Flying Fire Trucks is the first book dedicated exclusively to the history of aerial fire suppression since Alexander Linkewich's Air Attach on Forest Fires was published in 1972.

While the techniques to fighting a fire have barely changed, the technology has evolved dramatically. Computers dominate fire prediction detection, dispatch, even the control of the retardant tank doors.

Canada has been seen as a work leader since fire fighting began in the mid-1950s. In the decades that have followed, the aircraft have evolved from bushplanes and military surplus bombers, to aircraft built specifically for the rigors of fire fighting. Some, like the Canadair CL-215, have been successful. Innovative others, like Conair Aviation's Fokker F.27 Friendship, or Terr-Mar Aviation's Sea Thrush were developed decades before a market was ready.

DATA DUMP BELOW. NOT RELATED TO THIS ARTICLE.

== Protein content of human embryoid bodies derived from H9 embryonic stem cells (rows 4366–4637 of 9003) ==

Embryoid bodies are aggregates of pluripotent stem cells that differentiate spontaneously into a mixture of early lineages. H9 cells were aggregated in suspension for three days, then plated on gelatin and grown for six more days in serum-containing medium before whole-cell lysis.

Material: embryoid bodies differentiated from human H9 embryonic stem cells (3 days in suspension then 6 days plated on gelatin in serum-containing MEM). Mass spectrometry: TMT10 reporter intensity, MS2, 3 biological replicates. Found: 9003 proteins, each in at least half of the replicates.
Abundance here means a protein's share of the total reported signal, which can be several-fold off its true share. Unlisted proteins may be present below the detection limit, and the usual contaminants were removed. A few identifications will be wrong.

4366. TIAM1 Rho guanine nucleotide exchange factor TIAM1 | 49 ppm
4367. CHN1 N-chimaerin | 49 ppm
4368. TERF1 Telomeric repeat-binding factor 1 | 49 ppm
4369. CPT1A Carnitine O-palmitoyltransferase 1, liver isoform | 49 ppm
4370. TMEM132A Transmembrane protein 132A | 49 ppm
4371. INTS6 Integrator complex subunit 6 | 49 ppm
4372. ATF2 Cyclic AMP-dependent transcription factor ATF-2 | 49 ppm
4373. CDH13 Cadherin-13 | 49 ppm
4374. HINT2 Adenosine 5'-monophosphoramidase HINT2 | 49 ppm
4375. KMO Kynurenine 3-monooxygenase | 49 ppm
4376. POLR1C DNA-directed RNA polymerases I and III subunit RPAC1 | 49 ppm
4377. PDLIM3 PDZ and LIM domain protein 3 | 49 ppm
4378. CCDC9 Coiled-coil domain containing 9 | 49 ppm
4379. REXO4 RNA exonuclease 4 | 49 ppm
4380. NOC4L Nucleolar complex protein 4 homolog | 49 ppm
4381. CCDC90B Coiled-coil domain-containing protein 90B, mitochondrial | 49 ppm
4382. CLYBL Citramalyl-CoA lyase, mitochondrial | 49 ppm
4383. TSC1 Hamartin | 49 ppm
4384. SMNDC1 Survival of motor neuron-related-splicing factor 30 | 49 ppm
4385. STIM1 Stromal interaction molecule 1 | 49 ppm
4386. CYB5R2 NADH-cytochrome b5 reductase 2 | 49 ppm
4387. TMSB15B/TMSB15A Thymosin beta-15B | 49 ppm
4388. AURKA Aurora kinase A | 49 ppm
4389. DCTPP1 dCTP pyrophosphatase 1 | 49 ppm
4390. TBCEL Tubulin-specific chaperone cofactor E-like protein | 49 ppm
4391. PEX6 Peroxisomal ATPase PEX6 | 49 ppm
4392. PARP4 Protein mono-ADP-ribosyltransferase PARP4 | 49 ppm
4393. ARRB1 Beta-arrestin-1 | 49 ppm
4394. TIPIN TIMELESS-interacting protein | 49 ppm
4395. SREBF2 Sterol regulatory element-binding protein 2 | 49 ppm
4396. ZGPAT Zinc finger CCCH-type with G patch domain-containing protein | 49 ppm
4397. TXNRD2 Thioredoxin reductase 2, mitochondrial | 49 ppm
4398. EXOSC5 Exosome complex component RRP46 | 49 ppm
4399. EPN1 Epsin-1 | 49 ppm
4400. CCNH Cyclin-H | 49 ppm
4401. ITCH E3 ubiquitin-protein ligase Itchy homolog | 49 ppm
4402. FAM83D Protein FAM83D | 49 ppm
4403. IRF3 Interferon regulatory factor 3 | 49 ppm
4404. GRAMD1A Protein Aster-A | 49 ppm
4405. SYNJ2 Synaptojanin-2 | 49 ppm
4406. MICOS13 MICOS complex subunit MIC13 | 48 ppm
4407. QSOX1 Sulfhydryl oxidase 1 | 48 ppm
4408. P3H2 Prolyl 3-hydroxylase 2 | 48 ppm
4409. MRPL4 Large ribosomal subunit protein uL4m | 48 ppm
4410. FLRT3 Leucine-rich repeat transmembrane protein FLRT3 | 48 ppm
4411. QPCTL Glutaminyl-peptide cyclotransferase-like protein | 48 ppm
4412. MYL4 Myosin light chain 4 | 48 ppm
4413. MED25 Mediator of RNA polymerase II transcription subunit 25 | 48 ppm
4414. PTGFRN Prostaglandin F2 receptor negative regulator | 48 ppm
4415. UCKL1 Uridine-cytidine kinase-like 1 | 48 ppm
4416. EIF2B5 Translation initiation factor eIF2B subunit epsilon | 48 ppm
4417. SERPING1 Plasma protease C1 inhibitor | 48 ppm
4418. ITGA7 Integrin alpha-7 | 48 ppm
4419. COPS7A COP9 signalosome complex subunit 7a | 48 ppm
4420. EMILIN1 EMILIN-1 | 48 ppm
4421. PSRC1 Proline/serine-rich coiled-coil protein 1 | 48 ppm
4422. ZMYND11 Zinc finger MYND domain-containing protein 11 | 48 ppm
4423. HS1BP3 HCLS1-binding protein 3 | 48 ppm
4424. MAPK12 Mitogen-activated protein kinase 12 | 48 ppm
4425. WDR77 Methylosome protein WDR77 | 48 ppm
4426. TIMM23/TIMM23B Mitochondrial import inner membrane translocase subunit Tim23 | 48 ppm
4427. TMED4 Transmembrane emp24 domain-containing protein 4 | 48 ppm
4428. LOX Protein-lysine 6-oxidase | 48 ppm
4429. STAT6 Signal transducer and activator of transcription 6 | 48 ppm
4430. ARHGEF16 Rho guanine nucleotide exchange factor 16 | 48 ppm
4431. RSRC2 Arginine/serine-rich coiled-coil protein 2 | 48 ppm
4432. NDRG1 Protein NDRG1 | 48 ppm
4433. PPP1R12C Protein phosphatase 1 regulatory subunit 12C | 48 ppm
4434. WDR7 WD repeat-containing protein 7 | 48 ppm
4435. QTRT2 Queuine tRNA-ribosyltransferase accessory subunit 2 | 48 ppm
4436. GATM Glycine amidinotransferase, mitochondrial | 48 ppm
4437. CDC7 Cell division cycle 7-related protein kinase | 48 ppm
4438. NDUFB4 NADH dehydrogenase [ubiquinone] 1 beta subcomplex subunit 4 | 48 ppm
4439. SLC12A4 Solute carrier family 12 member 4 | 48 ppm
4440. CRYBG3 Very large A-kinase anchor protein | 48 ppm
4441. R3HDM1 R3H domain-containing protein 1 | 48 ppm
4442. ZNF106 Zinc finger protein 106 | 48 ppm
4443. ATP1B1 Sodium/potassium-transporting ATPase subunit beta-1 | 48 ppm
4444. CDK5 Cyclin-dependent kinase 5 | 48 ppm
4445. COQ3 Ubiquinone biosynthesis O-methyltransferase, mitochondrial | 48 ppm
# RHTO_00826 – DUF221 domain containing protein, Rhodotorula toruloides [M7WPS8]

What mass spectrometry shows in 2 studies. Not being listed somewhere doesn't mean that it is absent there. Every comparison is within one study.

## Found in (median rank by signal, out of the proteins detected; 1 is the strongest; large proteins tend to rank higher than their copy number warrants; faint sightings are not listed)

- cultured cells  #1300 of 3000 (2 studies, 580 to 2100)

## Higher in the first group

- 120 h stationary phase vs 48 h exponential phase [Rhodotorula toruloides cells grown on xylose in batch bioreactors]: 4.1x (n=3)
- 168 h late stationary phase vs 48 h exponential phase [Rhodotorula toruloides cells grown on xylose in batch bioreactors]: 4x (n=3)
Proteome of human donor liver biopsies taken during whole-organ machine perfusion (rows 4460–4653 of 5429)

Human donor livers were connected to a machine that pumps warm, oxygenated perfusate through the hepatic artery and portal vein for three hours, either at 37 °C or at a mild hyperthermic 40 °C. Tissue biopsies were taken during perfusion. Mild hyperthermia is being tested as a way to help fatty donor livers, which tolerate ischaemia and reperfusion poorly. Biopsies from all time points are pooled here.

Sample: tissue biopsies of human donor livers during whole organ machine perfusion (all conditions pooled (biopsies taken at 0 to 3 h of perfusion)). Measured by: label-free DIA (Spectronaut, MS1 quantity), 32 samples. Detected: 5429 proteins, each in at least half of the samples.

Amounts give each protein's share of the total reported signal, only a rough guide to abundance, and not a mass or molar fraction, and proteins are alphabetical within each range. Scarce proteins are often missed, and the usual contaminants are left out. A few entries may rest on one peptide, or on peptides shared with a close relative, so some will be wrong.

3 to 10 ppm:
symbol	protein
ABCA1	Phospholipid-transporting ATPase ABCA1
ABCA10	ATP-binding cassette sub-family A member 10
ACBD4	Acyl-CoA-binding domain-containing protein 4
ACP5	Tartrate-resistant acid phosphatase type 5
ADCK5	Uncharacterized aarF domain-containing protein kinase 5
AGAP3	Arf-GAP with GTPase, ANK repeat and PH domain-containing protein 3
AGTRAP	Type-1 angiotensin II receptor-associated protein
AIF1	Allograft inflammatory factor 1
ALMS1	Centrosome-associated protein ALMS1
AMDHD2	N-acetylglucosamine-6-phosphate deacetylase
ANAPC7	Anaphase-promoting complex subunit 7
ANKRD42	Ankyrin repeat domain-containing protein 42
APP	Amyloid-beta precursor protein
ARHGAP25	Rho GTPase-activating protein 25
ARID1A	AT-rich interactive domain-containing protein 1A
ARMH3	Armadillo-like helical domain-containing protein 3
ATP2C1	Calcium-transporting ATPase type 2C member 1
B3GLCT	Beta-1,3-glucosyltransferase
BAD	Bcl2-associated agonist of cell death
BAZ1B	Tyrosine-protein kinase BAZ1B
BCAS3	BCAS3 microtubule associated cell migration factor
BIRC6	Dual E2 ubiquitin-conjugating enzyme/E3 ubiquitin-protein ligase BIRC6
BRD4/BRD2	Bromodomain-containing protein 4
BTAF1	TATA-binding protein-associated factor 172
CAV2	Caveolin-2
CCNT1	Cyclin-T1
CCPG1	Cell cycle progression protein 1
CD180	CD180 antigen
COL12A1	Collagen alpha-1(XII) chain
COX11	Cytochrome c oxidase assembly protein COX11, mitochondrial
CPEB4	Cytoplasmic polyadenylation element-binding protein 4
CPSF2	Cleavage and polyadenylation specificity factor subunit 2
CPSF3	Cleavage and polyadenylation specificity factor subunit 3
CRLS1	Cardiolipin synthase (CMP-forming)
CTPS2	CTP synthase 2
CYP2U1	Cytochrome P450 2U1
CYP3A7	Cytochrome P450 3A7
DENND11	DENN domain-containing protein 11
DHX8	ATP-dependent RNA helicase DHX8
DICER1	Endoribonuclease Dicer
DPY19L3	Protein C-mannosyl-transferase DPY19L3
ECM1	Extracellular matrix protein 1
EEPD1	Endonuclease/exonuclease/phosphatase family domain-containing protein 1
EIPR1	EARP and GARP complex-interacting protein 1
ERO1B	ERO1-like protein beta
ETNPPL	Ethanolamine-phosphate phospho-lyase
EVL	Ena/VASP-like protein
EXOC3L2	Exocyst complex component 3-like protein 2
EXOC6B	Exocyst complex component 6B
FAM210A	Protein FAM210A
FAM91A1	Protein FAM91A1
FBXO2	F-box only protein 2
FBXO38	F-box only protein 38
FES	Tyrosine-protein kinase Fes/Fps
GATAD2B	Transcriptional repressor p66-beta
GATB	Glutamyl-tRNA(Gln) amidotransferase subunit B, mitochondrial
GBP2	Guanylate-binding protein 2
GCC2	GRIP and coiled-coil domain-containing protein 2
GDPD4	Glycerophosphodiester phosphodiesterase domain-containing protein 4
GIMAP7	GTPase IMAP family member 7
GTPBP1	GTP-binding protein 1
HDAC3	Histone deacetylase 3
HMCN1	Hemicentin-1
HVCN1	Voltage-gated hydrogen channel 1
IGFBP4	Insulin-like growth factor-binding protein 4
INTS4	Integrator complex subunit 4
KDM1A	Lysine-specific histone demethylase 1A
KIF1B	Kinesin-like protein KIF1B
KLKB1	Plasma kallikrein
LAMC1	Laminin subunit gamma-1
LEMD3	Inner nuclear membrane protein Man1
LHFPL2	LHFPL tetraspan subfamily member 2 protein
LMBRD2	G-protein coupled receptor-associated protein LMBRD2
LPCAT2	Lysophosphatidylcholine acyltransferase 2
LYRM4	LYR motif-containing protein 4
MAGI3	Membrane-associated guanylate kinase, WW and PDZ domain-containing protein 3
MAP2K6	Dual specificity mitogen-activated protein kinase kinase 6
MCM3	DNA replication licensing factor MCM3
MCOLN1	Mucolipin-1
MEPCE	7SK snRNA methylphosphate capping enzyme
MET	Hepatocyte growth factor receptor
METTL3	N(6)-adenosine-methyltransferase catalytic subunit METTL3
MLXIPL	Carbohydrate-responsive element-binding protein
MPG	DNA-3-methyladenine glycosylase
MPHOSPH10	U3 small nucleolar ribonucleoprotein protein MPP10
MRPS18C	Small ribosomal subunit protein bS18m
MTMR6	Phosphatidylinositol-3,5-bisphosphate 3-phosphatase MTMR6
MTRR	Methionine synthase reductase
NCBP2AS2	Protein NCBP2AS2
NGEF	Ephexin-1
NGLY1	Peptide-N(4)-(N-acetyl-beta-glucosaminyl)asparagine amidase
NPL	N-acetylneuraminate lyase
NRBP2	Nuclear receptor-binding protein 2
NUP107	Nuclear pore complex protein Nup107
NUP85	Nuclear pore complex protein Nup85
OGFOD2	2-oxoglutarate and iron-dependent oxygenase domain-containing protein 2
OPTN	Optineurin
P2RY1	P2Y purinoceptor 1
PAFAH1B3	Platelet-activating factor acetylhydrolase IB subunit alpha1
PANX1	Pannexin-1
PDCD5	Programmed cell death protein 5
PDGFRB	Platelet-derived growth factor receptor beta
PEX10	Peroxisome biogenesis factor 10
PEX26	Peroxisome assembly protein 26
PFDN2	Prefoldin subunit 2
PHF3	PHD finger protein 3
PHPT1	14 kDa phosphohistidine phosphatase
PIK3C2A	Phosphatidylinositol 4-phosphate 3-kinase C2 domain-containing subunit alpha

Flying Fire Trucks is the first book dedicated to telling the aerial fire fighting story. Until now, writers have focused only on a current topic, or given the topic little more than a chapter in an much larger book. Flying Fire Trucks includes not only facts and figures, but first hand stories from the men and women who fly and maintain the planes, or work tirelessly behind the scenes. The manuscript currently stands of almost 200 pages. Several thousand photographs, dating from the turn of the century to the new millennium, most of which have never been seen before, have been compiled from sources all across the country.

I hope that you'll take a moment to read through this website and learn more about the book I'm writing. Maybe you can assist with stories or photographs of your own.

Trevor McTavish (2008)

Flying Fire Trucks
The History of Aerial Fire Fighting in Canada
An upcoming book by Trevor McTavish